This eight-part series focuses on “more.” Sunday School becomes ineffective without any of these pillars and cannot grow without doing more in each of these pillars. The pillars include more purpose, more teamwork, more planning, more trained leaders, more groups, more member and prospect care, more new members, and more disciple-making. Will you commit to more of these eight pillars this year?
What are the benefits of teamwork? How should the team be made up? What kind of teamwork does effective, growing Sunday School need?
Silo or solo Sunday School leads to burnout and failure. This is true for many reasons. First and foremost is the fact that we cannot do this spiritual work without God. Second, we can accomplish more because
- Gifts: God gave a variety of gifts and spread them around the body so we would need and benefit from each other;
- Synergy: together two accomplish more than each if they worked separately;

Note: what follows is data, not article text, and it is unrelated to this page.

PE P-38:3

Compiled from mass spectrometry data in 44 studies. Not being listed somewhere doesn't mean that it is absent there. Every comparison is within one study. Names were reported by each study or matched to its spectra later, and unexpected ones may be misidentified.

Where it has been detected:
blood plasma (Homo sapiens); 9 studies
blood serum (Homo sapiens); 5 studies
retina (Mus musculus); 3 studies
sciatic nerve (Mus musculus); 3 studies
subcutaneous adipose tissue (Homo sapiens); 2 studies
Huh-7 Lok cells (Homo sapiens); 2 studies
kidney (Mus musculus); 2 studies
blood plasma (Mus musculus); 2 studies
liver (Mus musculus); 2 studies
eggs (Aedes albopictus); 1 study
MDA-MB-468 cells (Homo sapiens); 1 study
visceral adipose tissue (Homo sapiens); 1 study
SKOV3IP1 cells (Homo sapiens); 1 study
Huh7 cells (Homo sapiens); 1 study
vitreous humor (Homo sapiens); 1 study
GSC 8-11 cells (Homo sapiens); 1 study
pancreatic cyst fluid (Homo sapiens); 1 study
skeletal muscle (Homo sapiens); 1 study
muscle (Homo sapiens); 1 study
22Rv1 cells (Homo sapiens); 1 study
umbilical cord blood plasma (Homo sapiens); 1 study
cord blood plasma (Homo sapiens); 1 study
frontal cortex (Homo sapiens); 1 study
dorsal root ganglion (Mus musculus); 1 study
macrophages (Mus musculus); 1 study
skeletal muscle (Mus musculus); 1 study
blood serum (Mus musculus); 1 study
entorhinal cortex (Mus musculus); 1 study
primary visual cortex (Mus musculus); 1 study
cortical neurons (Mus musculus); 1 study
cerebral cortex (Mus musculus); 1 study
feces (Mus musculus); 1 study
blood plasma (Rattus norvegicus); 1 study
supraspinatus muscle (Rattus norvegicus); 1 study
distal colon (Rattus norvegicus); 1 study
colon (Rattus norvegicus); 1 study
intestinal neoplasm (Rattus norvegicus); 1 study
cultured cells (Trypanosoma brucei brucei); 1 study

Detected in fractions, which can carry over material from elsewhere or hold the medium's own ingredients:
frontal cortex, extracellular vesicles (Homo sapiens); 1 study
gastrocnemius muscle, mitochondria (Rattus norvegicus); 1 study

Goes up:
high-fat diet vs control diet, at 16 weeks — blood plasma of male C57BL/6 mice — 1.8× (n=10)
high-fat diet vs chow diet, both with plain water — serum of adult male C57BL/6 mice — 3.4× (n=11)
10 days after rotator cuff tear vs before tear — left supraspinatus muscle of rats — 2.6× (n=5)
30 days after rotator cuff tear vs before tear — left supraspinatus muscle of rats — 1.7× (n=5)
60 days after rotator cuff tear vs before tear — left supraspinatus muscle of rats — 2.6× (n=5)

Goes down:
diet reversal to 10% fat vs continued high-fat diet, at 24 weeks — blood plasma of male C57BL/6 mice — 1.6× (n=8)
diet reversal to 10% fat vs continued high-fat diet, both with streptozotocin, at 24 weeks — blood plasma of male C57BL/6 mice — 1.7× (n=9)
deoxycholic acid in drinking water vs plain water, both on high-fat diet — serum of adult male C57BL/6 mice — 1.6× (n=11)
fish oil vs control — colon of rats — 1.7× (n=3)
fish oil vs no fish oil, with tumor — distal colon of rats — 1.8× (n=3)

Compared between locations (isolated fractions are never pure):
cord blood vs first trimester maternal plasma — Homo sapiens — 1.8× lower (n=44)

- More: together we have more ideas, relationships, and creativity; and
- Encouragement: we are able to encourage and challenge each other when we work together.
Sunday School teams come in a variety of forms due to tasks. A class team may include the teacher, apprentice teacher, secretary, outreach leader, member care leader, and greeters. A Sunday School planning team may include the pastor, director, teachers, general secretary, and age group directors. An outreach team may include all the outreach leaders in an age group or the Sunday School as a whole. An age group team may include all teachers and other workers in preschool, children, youth, or adult.
Teamwork requires leadership, vision, planning, and working together. When Sunday School employs teamwork, no one is overwhelmed by the work because everyone shares in it–even class members. While leaders invest more, everyone participates.
Effective Sunday School needs more teamwork. In too many Sunday Schools, two situations exist. First, no one does anything. Leadership is absent and therefore there is no teamwork or even work. Second, only key leaders do anything–at least until they burnout and quit. The work is too important to risk doing it solo or silo.
Gather your team. Plan and train together. Make assignments and carry out the work together. Evaluate and celebrate together. Make disciples. Be revolutionary!
Photo by Shane Rounce on Unsplash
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